69510  SOUCIEU-en-JARREST    

Soucieu-en-Jarrest is a village 14 kms south-west of Lyon, still quite rural and with a population of 4,400 inhabitants in 2015. But in 1936, there were only 1,186 residents, and it was truly a country village.


This story really begins with Marius Jasserand. Little is recorded about him beyond the fact that he owned and operated two routes south-west from Lyon to Mornant, one running via Taluyers and one via Orliénas.

In 1932 the vehicles used on the two routes (sadly information on the makes is missing) were:

4757 PF 3    25 seats
585 PF 4      43 seats
2917 PF 1    20 seated + 5 standing
6501 PF 2    27 seated+ 7 standing

Then a gentlemen by the name of Joannès Bruyas decided he wanted to purchase the business. Who made the first step, what was Joannès Bruyas doing before?  We don’t know. In the end, Joannès purchased just one of the routes (the one that went via Orliénas).

postcard view of Soucieu

The sale document was signed on 30 December 1936. The price was 20,000 FRF, and the seller declared the following figures as a true indication of the worth of the business:

          Turnover      Profit  (all in FRF)
1934    80,000        5,000
1935    78,000        6,000
1936    82,000        8,000

Subsequently, the new owner usually referred to his business as “Etablissements Bruyas, Entrepreneur de Transports”.  And  the impression was given – wrongly, I believe -  that Jasserand no longer operated the alternative route via Taluyers. Maybe he had not surrendered the licence, retaining his rights, and then reactivated the route, as we shall see later.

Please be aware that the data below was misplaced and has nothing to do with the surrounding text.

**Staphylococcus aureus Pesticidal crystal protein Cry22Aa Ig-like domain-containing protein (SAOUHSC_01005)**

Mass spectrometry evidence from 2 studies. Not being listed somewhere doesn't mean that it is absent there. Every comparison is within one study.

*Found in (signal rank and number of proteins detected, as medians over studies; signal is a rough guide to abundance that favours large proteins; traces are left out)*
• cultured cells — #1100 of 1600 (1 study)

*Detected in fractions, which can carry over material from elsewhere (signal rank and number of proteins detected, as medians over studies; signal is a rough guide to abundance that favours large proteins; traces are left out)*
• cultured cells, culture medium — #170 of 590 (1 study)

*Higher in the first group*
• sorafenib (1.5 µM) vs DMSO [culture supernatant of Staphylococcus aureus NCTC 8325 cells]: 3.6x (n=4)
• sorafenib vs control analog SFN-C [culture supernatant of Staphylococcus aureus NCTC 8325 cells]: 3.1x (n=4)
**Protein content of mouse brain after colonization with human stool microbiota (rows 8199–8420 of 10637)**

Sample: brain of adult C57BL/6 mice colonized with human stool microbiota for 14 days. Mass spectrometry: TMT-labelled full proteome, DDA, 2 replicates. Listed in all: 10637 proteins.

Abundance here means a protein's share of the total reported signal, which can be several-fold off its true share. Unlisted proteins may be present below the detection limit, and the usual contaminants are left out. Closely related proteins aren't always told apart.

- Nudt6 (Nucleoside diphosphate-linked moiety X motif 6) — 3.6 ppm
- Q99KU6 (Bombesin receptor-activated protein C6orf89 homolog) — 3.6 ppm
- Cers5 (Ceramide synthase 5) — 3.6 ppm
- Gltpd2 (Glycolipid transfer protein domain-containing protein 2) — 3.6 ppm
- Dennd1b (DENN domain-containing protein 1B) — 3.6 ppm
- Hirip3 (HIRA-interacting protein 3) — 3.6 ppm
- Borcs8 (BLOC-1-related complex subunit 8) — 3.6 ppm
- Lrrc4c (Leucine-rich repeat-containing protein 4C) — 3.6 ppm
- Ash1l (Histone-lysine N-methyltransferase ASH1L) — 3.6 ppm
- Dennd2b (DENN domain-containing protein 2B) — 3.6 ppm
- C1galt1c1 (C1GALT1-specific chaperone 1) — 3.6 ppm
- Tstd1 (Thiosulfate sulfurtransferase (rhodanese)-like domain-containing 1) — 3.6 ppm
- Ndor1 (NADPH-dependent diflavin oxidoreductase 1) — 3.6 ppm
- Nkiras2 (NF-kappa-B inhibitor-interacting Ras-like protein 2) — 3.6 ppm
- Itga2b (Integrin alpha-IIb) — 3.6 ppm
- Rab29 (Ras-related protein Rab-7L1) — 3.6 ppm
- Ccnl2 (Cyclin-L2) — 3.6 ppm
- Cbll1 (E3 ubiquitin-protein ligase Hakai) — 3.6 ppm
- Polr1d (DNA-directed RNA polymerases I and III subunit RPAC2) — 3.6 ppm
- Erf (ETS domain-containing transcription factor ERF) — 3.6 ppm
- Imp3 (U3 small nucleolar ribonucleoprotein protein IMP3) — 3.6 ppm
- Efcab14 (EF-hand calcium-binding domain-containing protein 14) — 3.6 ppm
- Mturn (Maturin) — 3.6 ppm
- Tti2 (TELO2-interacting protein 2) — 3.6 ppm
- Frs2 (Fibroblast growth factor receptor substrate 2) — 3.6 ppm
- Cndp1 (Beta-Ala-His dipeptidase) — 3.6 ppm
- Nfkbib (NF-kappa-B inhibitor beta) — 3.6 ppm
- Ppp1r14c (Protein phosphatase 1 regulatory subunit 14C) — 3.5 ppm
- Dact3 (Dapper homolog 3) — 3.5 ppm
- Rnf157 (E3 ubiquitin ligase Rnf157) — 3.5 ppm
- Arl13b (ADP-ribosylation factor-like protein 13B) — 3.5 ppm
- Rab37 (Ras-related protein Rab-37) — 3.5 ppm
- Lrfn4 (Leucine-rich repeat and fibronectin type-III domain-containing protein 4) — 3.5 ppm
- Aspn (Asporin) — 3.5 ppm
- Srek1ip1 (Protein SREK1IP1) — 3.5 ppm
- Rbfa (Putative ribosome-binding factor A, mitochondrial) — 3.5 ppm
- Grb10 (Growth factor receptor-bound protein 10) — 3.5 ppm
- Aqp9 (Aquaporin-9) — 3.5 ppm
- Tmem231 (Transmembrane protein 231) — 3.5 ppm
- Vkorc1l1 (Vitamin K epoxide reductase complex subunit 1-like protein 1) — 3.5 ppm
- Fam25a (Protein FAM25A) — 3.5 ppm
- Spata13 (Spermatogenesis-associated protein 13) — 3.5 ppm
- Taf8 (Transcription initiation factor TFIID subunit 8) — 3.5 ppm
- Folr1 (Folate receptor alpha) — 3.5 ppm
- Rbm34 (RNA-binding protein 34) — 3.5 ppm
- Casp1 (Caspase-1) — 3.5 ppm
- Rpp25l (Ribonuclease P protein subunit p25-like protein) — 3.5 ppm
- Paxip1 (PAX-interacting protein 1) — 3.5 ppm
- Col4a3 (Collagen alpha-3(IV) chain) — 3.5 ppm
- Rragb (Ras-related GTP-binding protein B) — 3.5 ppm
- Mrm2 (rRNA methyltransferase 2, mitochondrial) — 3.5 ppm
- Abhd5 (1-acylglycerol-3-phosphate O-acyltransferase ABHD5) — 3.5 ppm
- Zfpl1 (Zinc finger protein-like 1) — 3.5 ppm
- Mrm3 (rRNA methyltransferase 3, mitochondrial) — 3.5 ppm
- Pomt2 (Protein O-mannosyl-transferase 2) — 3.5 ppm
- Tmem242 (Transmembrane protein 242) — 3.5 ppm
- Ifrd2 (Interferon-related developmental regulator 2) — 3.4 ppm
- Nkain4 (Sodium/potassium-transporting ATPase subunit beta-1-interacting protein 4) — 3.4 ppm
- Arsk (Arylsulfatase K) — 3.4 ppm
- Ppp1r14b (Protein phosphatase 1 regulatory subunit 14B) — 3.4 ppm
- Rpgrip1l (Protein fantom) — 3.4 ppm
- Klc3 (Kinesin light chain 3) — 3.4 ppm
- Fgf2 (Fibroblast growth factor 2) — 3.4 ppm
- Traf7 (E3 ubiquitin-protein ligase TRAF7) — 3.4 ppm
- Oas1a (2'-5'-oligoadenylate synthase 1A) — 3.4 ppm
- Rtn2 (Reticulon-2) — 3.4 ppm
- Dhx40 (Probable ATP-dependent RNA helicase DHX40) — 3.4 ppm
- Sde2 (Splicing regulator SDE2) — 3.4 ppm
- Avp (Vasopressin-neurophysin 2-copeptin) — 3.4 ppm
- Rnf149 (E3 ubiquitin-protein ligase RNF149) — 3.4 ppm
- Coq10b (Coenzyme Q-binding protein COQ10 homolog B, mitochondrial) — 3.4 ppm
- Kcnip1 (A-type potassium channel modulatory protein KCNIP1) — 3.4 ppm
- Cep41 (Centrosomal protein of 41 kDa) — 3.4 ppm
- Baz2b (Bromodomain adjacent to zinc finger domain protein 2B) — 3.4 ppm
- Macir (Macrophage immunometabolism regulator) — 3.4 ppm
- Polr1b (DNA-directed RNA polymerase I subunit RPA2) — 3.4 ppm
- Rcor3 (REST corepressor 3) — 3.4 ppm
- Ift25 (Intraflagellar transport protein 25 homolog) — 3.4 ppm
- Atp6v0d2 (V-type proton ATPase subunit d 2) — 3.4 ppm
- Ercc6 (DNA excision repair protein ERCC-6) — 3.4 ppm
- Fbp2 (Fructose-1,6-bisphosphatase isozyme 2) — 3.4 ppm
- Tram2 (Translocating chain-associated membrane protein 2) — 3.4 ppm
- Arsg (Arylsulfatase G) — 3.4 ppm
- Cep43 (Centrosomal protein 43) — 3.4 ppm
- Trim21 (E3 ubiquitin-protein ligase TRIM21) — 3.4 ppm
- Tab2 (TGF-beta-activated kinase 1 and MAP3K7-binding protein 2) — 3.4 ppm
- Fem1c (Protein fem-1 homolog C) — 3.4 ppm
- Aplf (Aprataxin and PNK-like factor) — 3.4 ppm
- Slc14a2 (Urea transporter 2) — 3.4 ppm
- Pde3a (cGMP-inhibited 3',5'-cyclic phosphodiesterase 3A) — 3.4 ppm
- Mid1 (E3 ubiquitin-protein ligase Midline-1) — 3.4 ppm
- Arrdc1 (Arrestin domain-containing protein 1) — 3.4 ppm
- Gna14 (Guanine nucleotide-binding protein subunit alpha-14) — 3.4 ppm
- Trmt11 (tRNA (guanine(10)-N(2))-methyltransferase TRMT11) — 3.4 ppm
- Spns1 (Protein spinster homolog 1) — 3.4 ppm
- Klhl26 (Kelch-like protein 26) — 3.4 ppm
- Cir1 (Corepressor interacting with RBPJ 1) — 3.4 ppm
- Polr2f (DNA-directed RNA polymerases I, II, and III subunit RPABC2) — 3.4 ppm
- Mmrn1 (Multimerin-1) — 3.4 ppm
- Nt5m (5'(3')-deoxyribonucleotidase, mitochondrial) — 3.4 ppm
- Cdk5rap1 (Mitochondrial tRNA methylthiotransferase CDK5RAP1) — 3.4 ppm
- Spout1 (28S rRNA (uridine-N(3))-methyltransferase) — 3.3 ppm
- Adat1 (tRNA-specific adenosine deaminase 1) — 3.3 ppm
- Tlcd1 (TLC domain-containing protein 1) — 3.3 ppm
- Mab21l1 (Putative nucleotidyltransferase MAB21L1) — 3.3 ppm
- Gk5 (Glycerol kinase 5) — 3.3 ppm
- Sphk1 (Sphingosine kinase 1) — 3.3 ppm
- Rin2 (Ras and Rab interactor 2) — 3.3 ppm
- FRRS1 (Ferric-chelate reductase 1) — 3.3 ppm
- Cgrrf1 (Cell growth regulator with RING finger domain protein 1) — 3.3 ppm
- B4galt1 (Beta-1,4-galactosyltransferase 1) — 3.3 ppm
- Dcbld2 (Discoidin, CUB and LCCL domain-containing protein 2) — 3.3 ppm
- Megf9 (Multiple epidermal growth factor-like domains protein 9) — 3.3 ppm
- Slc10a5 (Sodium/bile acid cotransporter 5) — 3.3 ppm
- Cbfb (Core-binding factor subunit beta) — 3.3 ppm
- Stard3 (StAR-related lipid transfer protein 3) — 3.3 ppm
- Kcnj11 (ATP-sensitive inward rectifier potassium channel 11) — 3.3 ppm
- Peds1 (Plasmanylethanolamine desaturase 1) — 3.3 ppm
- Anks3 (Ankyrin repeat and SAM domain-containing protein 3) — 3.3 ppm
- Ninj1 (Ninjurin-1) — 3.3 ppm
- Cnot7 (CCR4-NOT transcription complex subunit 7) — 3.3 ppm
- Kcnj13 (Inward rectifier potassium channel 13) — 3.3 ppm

Immediately, Joannès shortened his route, running Lyon to Soucieu-en –Jarret (these days spelt Jarrest), and abandoning the Soucieu to Mornant section.

In 1938 he was writing to the Mairie de Lyon, stating that his vehicle, a 22 seat Berliet registered 4506PF4 needed an authorised lay-over space in Lyon, at or near the Cours de Verdun terminus.


Then came the usual difficulties associated with war-time operations.
In June 1940 his vehicle was 2997 PG 4.

On 3 August 1940 OTL (the Lyon urban operator) complained of unfair competition,  particularly at St Genis Laval where the route met with the Lyon Mornant route of OTL sub-contractor Les Cars Lyonnais.

On 31 July 1940, the administration modified the route which became Lyon Perrache to Millery via Charly and Irigny – 2 returns daily. No pickups were allowed between Saint Genis Laval and Lyon.

Then on 2 September 1940 the route was shortened to run just from Soucieu-en-Jarret to Saint Genis Laval in order to economise on fuel.  And there was a spectacular incident where for a short time he could not run the service because he was refused fuel, because his name had inadvertently been left off of the list of approved transporters – this had to be rectified by the Préfecture.


On 5 November 1946, Sunday services from Lyon to Soucieu were resumed, but limited to two returns.
Bruyas and Jasserand may not have been at one another’s throats, but there was undoubtedly friction between the two of them.
In 1952, the authorities proceeded to determine the rights of the two parties, based on a protocol signed on 30 March 1950.
It was confirmed that Bruyas would run 5 daily returns from Soucieu to Lyon via Brignais, this being the Jasserand frequency on 21 April 1934.
Jasserand kept the Mornant to Lyon via Soucieu and Brindas sevice with 7/8 returns on weekdays and 11/13 returns on Sundays.

Cars Bruyas timetable

This 1952 timetable is little more than a typewritten sheet

Headed notepaper in 1961

Cars Bruyas letterhead

Official archives are full of details of spot fines issued by the roving inspectors from the Department of Transport, quite often wrongly issued or filed without action. Rarely is there more than a warning. Examples -

In 1961, a coach touring in the Vosges, driven by Roger Dalmas, was stopped and errors were found in the client contract hire documents.
The vehicle concerned was:
7691BA69, a Berliet PLH8MI VIN 3C92 - 42 seats - new in 1959